51 Tips For Improving Your Indoor Air Quality
Indoor air quality is typically 2 to 5 times worse than outdoor air quality. Considering that the average Canadian spends about 90% of their time indoors, it’s worth taking whatever steps we can to improve the air that we and our families spend so much time breathing every day.
Below are 51 things you can do to reduce toxins and improve the air quality of your home.
1 - Open Windows When You Clean
Cleaning tends to stir up a lot of the dust, bacteria, dander, and other toxins or allergens that have settled in your home, which can actually make your indoor air quality worse.
When you clean, open some windows to help draw out these culprits.
2 - Vacuum Often, Using a HEPA Filtered Vacuum Cleaner
Many toxins and allergens accumulate in dust and carpets. Vacuum often. If you have a HEPA filtered vacuum cleaner, this can help prevent the toxins and allergens from being recirculated back into your home.
Make sure to clean or replace the filters in your vacuum cleaner regularly!
3 - Mop or Steam Hard Floors Regularly
Mops pick up dust and pollutants that vacuuming and dusting might miss or leave behind. Make sure to use a non-toxic soap in your mop water.
Steam cleaners are also available for hard floors. They are a great alternative to mopping, as they use hotter temperatures, which can also help kill bacteria and allergens without needing any soaps or cleaners.
4 - Avoid Harsh Cleaning Products
Many cleaning products contain harsh solvents or emit toxic odors.
Opt to make your own natural cleaners, or buy 100% natural cleaners.
5 - Avoid Synthetic Air Fresheners
Many modern scented candles and other air fresheners release toxins into the air and can be especially harmful to pets.
Avoid using air fresheners, or opt for 100% natural fresheners like essential oils and soy or beeswax based candles.
6 - Do a ‘Spring Cleaning’ at Least Every Season
Make sure to clean toxin and allergen-containing dusts and residue from the often forgotten spaces of your home at least once a quarter.
- Wash all the drapes and / or wipe down blinds
- Wash walls
- Clean door and window frames
- Clean light fixtures
- Clean floor moulding
- Clean in nooks and crannies
- Clean shelves
7 - Use 100% Natural Personal Care Products
Toxic gases can be released from chemicals and artificial scents in personal care products like shampoo, deodorant, soaps, perfumes, colognes, and other personal care products. Use 100% natural, unscented, and non-aerosol varieties whenever possible.
For products like nail polish and nail polish remover, make sure to use them in well-ventilated areas if at all possible.
8 - Don’t Use Mothballs
Mothballs contain the pesticide paradichlorobenzene. They slowly dissolve from a solid to a vapor that circulates through your home and can cause serious health problems! Learn more here.
9 - Wash New Clothes Before Using
New clothes can contain a host of toxic chemicals used in either the manufacturing process or to treat the clothing to help make them stain or wrinkle resistant. Make sure to wash clothing before putting it in your closet or wearing it.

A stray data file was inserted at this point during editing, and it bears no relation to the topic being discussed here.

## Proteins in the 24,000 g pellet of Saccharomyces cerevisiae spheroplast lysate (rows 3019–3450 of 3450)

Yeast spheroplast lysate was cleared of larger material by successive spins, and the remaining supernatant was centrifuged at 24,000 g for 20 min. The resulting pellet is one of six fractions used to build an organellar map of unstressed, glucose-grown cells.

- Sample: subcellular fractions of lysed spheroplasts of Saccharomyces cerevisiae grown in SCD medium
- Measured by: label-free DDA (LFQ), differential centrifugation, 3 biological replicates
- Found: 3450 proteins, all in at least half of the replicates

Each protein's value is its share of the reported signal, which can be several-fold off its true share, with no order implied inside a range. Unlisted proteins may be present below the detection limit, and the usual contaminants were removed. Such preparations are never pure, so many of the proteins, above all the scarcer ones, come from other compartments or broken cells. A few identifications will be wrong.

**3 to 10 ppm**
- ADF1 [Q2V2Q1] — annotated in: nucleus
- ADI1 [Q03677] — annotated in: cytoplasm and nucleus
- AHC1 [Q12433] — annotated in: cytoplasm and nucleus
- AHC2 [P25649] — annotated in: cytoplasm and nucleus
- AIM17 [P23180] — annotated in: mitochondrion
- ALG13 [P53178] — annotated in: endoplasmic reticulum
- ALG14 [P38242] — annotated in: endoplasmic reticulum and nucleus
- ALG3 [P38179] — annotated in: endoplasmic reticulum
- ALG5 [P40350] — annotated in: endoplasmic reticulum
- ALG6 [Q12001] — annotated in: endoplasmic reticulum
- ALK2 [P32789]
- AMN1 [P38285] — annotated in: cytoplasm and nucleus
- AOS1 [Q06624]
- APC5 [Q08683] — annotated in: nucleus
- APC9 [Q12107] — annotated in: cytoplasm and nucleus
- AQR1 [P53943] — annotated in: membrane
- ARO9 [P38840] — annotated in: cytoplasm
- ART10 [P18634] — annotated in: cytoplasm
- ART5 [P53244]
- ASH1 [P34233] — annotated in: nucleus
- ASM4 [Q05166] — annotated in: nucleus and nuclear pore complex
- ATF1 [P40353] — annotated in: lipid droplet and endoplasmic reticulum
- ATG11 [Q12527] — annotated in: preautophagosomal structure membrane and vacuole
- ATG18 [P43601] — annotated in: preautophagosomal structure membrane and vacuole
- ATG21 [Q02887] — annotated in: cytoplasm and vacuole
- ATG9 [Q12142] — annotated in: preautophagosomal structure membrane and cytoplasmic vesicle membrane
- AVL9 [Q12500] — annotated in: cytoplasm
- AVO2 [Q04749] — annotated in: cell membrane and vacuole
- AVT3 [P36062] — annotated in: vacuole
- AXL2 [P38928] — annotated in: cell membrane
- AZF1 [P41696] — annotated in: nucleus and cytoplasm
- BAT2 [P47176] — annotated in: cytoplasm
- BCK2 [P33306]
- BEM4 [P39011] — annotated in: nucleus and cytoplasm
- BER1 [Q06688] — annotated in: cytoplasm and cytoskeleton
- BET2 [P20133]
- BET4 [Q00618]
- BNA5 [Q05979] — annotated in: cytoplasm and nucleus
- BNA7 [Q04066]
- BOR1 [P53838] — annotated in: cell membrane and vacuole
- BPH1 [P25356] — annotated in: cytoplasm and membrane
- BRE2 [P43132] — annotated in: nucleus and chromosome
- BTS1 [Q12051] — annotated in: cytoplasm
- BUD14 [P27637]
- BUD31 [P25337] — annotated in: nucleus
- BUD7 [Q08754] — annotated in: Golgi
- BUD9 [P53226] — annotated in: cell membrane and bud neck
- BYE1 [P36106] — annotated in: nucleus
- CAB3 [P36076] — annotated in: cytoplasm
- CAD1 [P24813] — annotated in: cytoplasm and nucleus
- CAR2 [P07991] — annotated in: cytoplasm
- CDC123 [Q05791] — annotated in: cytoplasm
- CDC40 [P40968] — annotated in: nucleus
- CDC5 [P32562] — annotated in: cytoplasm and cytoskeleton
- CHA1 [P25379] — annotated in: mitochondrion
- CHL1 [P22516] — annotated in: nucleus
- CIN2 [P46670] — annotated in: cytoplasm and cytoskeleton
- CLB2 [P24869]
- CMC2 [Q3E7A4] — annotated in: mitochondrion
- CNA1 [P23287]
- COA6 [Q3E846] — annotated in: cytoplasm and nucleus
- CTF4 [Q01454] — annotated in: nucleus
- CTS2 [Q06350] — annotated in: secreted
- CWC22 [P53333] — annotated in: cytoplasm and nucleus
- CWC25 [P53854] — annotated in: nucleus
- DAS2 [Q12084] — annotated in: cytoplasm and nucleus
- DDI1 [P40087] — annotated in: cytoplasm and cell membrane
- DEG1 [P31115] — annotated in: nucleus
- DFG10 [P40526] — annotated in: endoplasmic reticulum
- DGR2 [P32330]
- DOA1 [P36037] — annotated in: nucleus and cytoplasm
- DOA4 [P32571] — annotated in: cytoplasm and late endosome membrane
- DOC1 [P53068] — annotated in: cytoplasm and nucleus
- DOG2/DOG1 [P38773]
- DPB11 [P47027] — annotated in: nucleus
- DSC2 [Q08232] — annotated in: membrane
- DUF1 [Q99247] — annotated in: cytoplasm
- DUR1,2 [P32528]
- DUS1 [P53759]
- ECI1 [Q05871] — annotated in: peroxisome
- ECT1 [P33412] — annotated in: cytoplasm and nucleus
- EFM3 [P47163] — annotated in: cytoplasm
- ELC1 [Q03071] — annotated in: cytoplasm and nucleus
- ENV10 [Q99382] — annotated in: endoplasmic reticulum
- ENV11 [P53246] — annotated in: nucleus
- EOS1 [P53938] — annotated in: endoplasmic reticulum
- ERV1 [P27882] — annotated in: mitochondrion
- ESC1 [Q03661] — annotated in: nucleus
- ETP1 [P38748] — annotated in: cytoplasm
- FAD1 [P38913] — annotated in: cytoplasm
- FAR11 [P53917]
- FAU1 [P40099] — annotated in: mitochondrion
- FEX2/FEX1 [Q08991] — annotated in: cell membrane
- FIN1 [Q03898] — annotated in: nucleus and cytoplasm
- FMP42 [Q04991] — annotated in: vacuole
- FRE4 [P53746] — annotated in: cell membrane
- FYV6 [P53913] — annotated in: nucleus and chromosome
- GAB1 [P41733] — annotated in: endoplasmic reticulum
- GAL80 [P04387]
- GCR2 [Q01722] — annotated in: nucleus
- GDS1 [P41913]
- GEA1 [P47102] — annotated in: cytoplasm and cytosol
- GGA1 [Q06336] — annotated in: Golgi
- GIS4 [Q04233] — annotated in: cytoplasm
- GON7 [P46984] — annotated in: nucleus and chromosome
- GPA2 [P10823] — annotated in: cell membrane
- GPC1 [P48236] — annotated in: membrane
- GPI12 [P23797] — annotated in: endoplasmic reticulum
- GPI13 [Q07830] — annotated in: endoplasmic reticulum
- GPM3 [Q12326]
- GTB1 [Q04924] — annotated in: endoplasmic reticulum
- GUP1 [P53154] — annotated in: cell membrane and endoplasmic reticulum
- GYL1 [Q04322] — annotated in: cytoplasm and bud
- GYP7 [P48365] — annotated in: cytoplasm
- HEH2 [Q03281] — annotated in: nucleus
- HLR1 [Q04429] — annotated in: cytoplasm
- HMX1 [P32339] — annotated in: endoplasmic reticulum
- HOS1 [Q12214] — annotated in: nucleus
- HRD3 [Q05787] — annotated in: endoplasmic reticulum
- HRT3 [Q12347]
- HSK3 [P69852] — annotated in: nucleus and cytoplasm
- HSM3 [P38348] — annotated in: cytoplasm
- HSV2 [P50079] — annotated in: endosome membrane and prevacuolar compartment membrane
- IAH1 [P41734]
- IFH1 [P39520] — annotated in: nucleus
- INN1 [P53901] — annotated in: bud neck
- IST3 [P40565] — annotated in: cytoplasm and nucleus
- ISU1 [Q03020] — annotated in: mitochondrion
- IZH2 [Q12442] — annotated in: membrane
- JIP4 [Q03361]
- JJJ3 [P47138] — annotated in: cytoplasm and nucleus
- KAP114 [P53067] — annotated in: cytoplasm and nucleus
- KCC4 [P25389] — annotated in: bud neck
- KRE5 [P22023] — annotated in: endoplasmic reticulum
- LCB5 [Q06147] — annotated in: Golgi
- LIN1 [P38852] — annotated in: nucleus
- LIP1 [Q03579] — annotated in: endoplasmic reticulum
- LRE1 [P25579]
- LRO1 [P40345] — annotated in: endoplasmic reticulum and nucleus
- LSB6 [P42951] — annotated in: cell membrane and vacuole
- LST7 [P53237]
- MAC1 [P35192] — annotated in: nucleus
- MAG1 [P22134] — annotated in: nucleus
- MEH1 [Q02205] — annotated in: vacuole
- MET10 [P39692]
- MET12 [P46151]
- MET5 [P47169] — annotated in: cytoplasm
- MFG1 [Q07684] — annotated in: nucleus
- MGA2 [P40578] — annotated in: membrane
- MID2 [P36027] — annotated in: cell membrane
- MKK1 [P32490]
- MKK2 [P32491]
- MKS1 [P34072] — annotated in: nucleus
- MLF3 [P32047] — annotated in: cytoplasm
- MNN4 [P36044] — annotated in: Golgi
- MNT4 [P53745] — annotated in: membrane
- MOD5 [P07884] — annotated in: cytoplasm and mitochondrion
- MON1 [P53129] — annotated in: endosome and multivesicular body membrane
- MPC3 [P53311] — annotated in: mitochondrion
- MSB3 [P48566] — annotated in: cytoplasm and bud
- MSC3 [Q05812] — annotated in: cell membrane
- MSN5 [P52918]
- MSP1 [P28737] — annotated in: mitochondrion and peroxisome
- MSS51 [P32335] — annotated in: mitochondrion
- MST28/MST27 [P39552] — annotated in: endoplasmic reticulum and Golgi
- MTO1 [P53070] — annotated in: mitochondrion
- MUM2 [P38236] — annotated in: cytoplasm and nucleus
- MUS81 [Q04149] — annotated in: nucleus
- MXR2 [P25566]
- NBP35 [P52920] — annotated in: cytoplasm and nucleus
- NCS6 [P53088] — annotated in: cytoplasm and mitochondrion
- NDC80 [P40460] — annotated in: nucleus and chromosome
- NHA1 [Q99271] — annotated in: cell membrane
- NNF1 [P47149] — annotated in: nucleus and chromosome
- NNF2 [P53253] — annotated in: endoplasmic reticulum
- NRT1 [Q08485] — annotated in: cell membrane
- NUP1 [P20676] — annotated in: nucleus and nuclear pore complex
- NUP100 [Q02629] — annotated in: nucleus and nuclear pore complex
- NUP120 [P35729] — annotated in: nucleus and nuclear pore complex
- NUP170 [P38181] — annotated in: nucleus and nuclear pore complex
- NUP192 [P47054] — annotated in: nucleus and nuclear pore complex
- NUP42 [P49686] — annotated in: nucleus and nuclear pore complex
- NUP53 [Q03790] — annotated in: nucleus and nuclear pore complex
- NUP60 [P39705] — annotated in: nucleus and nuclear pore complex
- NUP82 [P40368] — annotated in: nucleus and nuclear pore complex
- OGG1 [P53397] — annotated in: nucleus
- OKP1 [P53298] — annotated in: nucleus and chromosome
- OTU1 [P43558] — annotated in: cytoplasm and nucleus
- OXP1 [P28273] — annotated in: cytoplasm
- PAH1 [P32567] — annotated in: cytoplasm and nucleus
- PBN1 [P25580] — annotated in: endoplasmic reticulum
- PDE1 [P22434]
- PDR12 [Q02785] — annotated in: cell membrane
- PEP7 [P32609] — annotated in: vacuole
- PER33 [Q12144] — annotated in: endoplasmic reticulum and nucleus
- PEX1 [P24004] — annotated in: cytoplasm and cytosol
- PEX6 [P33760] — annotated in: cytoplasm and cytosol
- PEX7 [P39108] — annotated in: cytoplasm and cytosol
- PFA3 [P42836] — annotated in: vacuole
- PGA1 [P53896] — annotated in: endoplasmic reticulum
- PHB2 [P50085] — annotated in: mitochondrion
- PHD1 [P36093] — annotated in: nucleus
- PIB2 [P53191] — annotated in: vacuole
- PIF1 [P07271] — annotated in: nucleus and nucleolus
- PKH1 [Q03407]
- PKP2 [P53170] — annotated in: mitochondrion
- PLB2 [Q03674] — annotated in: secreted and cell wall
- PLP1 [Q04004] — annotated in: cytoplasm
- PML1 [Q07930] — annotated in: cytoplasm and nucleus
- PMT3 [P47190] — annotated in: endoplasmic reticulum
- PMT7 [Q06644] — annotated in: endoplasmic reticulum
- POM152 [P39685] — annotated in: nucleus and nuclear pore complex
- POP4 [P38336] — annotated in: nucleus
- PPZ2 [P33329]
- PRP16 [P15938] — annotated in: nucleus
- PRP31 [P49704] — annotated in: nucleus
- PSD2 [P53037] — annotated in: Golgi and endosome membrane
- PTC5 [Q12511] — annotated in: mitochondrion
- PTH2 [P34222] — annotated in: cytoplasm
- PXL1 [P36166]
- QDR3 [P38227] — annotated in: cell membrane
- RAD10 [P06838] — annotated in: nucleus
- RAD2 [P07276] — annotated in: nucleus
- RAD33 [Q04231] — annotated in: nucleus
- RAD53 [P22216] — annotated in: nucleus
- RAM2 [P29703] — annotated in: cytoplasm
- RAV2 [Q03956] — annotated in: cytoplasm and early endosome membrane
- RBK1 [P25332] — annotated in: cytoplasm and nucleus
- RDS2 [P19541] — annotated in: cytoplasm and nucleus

10 - Air Out Your Dry Cleaning
The dry cleaning process uses a chemical called perchloroethylene (PERC). This chemical can evaporate from the cleaned item into your home. Exposure to this chemical can affect your central nervous system and cause other health effects.
If possible, air out your dry cleaning before bringing it indoors. Or try to find a “green” dry cleaner that doesn’t use toxic chemicals.
11 - Open Your Windows
If you do not have an air exchanger installed on your furnace, open your windows regularly to bring fresh air into your home, which gets get rid of stale air and toxins.
12 - Install an Air Exchanger on Your Furnace
An air exchanger basically brings fresh air in and pushes stale air out and it does this with minimal heat loss in the process. Since outdoor air is typically 2-5 times cleaner than indoor air, an air exchanger offers a huge benefit to the quality of your indoor air.
13 - Replace Your Furnace Filter
Over time, your furnace filter will accumulate dust, dander, bacteria, and other debris, causing the air circulation in your home to degrade.
Help keep the air in your home fresher and cleaner by regularly checking and replacing your furnace filter. At a minimum, the filter should be checked once a month and replaced as needed (usually within 3 months or less).
14 - Upgrade Your Furnace Filter
Furnace filters are typically rated by their MERV (Minimum Efficiency Reporting Value) number. Basically, this number will tell you how small of a particle the filter will catch. The higher the number, the better the filtering, and the cleaner your indoor air will be.
However, don’t assume a higher number is always better. Your particular furnace may be able to handle only a low MERV number. Anything higher than what your furnace fan is rated for, and the airflow in your home will be reduced, which will make your indoor air quality worse.
Consult the documentation for your furnace or contact the vendor or manufacturer to find out what MERV rating is best for your furnace.
15 - Use HEPA Air Purifiers
HEPA filters are known to filter out 99.7% of all airborne particles, so they’re very effective at filtering toxins, dust, and other allergens out of the air.